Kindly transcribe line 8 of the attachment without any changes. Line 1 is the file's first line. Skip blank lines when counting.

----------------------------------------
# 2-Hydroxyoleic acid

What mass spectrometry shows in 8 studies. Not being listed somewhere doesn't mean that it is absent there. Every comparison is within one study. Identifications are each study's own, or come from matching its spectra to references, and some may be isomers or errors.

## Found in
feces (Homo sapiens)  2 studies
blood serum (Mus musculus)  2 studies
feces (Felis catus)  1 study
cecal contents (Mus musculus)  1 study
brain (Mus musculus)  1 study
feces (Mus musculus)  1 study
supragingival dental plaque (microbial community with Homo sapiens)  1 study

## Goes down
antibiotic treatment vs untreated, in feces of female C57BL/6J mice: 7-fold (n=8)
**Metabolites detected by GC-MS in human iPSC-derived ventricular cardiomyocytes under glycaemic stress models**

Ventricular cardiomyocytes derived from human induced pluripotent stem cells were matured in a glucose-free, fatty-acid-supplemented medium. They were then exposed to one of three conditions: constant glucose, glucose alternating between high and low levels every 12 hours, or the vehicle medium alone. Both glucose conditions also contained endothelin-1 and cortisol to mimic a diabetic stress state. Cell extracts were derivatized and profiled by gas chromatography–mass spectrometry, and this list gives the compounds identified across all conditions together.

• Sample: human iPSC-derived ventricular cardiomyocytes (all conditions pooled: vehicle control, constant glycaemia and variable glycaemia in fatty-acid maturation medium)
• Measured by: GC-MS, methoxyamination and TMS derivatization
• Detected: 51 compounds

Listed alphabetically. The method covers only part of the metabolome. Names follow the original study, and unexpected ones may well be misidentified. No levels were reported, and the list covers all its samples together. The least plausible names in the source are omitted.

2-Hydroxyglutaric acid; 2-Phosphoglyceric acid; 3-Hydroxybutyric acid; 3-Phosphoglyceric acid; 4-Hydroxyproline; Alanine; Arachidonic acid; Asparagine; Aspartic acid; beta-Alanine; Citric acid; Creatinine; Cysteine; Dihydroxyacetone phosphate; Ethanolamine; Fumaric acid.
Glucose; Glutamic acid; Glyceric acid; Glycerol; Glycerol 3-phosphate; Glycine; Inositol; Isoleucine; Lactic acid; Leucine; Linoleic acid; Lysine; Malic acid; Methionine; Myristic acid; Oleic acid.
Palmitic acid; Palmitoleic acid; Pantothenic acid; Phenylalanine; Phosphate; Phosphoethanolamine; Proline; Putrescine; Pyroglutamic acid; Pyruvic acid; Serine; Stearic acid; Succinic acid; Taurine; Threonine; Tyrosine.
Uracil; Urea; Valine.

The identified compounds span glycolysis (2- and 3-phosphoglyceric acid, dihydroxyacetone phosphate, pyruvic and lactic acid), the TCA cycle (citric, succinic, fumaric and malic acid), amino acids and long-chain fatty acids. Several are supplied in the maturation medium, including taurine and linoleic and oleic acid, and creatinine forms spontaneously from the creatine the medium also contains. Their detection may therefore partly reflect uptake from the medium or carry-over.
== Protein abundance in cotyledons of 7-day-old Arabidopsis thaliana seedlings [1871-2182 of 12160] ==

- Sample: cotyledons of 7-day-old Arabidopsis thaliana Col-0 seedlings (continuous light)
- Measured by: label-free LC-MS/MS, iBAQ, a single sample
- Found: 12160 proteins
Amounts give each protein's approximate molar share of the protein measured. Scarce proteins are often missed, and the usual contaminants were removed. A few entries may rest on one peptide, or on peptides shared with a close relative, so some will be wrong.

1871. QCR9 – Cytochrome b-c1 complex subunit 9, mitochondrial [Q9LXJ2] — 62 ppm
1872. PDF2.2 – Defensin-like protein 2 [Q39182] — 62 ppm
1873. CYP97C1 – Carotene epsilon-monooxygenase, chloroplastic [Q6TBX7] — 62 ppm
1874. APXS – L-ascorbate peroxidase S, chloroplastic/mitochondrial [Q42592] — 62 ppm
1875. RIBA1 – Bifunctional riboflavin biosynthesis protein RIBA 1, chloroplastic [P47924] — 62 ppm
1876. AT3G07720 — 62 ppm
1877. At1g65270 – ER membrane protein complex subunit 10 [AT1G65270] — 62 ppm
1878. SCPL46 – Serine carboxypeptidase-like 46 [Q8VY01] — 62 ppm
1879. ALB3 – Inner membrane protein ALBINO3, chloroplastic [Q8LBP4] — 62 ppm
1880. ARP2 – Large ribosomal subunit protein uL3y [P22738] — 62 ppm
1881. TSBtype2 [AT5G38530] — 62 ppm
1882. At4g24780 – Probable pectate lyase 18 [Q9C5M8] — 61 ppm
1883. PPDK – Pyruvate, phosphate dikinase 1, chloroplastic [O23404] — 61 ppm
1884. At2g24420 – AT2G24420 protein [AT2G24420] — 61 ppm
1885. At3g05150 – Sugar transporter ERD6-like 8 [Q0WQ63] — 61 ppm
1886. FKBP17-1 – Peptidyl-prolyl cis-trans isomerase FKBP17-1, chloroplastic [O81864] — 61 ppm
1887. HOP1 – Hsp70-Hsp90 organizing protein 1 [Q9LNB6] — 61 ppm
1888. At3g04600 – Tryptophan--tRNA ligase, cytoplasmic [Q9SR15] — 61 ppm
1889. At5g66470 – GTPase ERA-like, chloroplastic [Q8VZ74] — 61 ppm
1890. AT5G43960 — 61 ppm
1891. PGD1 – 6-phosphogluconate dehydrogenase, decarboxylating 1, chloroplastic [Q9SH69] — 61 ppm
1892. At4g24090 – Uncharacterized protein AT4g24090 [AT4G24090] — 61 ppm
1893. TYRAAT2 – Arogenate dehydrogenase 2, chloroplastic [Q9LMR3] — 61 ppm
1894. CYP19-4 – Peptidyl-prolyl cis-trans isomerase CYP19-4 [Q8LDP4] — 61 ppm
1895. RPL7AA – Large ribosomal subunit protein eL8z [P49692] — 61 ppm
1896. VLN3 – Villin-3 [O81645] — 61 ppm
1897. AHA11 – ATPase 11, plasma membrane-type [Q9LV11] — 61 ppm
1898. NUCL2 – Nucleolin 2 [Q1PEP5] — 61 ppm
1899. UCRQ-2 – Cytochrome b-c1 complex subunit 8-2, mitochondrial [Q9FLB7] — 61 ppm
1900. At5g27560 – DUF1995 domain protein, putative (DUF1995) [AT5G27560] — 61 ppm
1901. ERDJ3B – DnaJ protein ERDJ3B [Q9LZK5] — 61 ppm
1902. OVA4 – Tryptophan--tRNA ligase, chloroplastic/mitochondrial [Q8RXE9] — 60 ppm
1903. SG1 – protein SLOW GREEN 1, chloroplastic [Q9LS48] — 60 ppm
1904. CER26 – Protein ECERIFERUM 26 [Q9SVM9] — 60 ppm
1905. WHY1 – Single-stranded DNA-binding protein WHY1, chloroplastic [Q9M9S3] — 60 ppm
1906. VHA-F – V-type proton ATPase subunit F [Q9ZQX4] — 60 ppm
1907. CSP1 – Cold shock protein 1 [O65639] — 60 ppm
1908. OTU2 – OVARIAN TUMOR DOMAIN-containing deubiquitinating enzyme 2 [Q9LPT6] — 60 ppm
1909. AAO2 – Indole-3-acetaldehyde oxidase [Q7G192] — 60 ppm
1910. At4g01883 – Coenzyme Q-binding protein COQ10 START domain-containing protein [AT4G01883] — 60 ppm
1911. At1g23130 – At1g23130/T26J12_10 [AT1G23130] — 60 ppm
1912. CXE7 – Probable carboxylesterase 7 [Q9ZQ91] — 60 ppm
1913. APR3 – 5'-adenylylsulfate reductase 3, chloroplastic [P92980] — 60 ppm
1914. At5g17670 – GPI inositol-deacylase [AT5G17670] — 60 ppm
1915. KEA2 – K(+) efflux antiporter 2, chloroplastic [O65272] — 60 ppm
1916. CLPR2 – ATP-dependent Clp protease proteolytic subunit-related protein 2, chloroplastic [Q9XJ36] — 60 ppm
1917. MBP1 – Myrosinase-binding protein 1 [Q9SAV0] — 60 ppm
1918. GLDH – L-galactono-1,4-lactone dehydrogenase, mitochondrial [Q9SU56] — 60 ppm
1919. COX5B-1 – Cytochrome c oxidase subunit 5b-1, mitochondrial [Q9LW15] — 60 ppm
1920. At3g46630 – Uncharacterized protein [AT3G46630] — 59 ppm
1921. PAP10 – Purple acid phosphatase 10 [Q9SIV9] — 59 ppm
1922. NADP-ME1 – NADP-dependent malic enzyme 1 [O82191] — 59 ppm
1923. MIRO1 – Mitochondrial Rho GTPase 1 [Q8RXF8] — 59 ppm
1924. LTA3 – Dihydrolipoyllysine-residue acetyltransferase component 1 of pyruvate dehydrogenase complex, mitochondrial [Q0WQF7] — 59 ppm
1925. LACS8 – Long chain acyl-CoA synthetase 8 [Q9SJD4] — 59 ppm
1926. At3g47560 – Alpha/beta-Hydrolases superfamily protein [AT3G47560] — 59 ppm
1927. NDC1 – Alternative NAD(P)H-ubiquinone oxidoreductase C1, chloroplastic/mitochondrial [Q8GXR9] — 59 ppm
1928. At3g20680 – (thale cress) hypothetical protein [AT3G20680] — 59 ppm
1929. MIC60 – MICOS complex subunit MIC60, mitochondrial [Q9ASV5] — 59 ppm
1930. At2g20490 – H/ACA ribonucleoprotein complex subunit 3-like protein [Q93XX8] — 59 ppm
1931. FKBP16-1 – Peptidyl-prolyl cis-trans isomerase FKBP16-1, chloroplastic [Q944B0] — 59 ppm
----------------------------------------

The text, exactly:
brain (Mus musculus)  1 study